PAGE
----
Smoothie shop The Cut connects the Our Kaka‘ako community to fresh fruit and to each other.
Text by Anna Harmon | Images by Jonas Maon
“He’s got the freshest coconut in Kaka‘ako, little smoothie shop called The Cut. Like the ripe fruit, he got those, right behind the Porsche and Jaguar shop.”
So begins The Cut’s bright ditty, accompanied by ‘ukulele and sung by Mangofreeman, as the young owner likes to be called, behind the counter of his smoothie shop. Just as his lyrics describe, The Cut is located in the heart of Our Kaka‘ako, down an alley and in front of creative hub Lana Lane Studios. Visitors who come across the shop find a banana bunch hanging above an open counter, a stool pulled up, and a wood stump out front with husks of coconuts scattered to the sides. Here, Mangofreeman—an alias inspired by a superhero who is attuned to the sound of falling fruit, which he catches and places in the hands of children before they enter fast food stops—waits to reintroduce you to the produce of Hawai‘i.
The Cut was born in February of this year. It has the feel of times past, which was the aim of Mangofreeman, who is from Kaimukī and grew up around plantation-style architecture. He has wanted to own a smoothie shop since childhood, when he spent time in Hanalei and for a brief stint went to Hanalei Elementary. “Down at the pier, there was this guy called Friedman and he had a smoothie wagon,” he says. “That was the first time I thought about how it would be cool to have a smoothie truck.” Mangofreeman got into surfing as he got older, and as he began to train for the sport, he realized the importance of what you eat, and thus of local produce and fresh fruits.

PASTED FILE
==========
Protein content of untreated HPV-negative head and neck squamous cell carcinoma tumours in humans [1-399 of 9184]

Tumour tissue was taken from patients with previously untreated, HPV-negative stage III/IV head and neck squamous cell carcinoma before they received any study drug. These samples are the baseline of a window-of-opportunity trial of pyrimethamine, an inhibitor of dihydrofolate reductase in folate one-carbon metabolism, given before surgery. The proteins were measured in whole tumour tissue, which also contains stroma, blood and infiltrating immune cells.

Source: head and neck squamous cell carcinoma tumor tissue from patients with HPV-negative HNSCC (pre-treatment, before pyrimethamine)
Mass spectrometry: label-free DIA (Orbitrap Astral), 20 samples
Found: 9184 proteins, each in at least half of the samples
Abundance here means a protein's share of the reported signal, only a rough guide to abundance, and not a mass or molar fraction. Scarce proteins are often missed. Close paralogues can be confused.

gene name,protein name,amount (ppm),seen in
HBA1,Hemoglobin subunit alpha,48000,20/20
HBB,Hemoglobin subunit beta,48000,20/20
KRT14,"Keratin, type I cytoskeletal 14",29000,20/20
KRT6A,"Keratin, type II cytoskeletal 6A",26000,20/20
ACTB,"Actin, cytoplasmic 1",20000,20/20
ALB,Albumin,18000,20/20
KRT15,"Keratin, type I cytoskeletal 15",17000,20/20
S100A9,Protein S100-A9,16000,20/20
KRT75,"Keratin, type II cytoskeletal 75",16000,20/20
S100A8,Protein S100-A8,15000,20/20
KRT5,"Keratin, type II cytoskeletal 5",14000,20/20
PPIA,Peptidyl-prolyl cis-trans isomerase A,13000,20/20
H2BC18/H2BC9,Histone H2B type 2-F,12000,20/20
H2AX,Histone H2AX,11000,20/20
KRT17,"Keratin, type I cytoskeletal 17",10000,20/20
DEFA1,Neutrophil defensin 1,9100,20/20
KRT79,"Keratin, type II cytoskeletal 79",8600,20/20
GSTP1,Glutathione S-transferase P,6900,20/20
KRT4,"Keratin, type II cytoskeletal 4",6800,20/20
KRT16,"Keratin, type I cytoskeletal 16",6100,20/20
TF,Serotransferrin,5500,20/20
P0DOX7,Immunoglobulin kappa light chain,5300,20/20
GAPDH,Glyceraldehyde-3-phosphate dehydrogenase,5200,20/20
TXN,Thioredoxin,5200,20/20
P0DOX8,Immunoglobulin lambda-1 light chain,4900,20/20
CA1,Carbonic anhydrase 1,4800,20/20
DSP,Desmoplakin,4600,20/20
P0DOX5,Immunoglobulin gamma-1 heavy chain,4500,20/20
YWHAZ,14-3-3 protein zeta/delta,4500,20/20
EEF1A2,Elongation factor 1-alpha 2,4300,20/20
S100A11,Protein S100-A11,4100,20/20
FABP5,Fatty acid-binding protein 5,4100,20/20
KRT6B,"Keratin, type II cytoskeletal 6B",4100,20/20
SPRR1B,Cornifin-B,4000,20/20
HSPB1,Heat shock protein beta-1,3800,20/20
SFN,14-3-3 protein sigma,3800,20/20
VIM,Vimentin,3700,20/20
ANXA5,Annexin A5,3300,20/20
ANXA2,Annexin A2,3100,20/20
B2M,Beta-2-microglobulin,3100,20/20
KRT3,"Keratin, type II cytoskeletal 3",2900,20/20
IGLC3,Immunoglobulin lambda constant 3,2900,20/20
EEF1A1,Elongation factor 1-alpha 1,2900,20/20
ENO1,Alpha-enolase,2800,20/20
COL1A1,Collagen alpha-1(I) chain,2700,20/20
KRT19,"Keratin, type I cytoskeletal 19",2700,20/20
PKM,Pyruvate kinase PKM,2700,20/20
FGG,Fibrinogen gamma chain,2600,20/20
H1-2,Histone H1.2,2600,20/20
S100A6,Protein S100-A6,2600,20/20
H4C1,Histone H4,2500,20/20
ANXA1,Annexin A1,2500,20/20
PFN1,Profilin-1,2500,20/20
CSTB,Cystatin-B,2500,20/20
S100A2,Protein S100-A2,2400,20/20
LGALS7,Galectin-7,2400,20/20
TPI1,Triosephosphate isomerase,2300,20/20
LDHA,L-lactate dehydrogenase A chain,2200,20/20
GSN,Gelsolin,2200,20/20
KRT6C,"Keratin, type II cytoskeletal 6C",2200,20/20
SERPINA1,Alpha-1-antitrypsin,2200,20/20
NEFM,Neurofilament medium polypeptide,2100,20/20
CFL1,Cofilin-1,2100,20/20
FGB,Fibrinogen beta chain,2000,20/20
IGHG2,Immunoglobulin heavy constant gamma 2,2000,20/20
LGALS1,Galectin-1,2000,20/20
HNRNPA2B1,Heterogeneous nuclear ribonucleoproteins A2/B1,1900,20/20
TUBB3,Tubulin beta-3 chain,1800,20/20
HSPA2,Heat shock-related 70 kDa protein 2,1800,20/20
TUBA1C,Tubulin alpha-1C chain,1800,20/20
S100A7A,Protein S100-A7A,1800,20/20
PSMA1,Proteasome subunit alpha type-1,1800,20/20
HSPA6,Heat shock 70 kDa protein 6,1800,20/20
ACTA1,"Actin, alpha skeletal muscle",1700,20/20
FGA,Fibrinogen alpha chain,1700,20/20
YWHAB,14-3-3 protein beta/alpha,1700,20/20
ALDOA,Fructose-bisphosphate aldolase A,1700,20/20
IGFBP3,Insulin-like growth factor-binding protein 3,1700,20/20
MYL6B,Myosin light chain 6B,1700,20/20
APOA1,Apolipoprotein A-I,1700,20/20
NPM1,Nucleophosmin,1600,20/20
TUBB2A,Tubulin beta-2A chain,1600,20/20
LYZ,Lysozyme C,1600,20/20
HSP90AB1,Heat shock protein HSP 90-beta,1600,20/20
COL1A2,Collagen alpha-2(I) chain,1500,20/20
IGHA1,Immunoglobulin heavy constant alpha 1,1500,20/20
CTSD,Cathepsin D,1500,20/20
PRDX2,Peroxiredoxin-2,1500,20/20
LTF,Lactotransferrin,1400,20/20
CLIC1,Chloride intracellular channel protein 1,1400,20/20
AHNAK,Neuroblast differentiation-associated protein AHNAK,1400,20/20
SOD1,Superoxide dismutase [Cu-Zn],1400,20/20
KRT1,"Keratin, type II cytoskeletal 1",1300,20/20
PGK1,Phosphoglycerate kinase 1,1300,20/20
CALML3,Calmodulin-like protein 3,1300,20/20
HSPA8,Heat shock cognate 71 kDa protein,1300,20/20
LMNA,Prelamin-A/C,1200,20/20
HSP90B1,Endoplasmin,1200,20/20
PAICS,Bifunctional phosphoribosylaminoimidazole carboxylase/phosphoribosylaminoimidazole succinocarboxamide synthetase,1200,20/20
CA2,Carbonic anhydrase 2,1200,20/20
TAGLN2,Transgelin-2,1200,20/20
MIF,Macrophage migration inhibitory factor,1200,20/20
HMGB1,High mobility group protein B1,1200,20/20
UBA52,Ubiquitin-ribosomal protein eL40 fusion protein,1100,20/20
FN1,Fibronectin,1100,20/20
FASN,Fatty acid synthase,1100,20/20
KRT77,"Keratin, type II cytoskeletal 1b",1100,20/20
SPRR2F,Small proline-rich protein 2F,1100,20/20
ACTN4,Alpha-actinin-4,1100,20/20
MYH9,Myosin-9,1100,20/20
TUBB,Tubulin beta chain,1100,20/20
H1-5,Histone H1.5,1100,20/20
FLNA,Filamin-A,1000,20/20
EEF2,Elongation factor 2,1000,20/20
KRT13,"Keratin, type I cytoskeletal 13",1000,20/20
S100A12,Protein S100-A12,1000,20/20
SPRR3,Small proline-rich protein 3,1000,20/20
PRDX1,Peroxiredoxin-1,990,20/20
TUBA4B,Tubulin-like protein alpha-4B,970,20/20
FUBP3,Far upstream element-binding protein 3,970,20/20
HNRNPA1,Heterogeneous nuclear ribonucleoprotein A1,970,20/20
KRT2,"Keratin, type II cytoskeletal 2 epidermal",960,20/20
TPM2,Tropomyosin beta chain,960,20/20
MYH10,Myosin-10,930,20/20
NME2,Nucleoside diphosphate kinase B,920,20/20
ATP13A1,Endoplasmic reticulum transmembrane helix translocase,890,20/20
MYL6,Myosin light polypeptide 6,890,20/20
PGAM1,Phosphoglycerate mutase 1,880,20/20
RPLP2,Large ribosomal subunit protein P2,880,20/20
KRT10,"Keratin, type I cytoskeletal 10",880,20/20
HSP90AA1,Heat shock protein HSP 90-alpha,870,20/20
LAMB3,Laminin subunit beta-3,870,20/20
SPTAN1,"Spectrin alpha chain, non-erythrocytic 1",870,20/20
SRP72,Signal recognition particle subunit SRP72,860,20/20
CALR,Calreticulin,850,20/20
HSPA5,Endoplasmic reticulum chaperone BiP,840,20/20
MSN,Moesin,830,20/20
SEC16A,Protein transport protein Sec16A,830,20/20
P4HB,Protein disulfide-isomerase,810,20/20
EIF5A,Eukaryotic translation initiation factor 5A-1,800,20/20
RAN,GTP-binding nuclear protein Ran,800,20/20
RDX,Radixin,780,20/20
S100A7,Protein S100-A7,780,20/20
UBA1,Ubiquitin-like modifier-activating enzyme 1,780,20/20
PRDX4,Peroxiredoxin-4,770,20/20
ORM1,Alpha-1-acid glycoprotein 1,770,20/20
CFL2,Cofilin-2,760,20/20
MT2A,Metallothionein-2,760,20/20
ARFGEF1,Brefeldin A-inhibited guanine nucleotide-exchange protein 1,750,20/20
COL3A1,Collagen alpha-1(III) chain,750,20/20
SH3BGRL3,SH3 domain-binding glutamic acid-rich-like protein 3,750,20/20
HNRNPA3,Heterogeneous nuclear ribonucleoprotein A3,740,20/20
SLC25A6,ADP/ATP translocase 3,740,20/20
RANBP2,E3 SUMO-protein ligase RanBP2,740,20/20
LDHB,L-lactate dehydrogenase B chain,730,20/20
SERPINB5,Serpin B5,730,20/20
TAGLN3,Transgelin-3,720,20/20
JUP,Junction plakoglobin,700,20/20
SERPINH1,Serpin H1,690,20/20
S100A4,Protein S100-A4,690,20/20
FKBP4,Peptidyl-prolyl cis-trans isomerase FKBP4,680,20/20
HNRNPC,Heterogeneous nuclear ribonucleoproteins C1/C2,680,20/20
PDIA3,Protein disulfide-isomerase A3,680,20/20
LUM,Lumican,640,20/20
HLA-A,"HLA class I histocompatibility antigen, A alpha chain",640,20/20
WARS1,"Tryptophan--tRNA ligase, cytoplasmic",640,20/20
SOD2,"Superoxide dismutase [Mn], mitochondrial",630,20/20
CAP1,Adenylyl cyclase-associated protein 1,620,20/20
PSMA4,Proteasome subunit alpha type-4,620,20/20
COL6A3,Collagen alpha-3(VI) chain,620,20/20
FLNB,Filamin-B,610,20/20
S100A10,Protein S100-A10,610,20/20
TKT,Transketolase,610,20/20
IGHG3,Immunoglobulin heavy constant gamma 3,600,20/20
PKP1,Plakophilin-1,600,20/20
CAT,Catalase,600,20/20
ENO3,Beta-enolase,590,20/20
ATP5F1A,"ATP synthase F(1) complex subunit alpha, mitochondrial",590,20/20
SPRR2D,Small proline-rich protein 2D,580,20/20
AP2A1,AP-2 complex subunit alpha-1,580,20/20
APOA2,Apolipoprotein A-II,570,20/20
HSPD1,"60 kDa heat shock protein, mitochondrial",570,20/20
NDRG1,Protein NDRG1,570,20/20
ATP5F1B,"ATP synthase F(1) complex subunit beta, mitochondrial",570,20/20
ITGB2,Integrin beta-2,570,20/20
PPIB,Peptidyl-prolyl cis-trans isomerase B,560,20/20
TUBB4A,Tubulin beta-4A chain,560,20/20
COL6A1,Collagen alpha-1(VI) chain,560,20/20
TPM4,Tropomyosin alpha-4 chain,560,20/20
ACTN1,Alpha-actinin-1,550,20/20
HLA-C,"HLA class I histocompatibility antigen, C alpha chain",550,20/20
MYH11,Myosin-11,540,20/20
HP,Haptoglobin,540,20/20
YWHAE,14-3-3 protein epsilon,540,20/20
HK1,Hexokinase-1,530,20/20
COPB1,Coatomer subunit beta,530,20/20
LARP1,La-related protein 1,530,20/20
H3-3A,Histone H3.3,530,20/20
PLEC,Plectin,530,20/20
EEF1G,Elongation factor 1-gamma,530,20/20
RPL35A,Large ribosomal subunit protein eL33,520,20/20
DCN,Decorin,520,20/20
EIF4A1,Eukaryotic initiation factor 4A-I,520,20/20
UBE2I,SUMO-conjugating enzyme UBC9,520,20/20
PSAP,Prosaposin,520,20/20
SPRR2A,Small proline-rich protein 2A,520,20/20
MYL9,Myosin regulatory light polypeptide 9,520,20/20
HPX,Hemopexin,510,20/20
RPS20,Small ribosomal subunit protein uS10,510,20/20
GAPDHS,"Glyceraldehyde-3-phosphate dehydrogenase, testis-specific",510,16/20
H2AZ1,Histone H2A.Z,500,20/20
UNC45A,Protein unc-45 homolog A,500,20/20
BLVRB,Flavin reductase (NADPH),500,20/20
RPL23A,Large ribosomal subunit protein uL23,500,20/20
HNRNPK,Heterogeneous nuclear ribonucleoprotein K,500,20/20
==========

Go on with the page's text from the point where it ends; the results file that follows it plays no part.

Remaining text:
But The Cut is more than a smoothie shop. It’s a gathering place. This is due both to its location at the entrance of Lana Lane, and also to Mangofreeman’s insistence on the importance of food as an experience, as well as a community builder. He invites passerbys to partake in a coconut; he asks someone who orders a smoothie to toss him a couple bananas from the hanging bunch. If he has lychee, you can trade him for mangos, or whatever else you may have. He only uses local produce, unless he receives a donation otherwise. He gets fruits from O‘ahu farms, and trims trees in exchange for their offspring.
“Take a live coconut, or take a coconut in a can. It’s a daily struggle,” he says. “Some days I’ll offer one of the guys a coconut and they’re like, ‘I don’t got time,’ It makes me wonder, what are we sacrificing? What are we doing in pursuit of our dreams?” He admits that he even feels too lazy to cut coconut for himself at times. But he dreams of a community in which people gather regularly to harvest and enjoy fresh coconut together.
For Mangofreeman, food connects humans with each other, as well as with our environment. “Take this coconut,” he says, gesturing to a green one resting on the wood counter. “This was in the sun on a tree for six months every day, absorbing that sun energy coming from thousands or millions of miles away. … And then we get to receive all that condensed energy and time. It’s for us. So I say we’re traveling at light speed. We walk in grace and travel at light speed, whether we realize it or not.”
The Cut is located at 327 Lana Lane. Hours are roughly 11 a.m. to 6 p.m. Monday through Saturday. For more information, follow @thecut_kakaako on Instagram.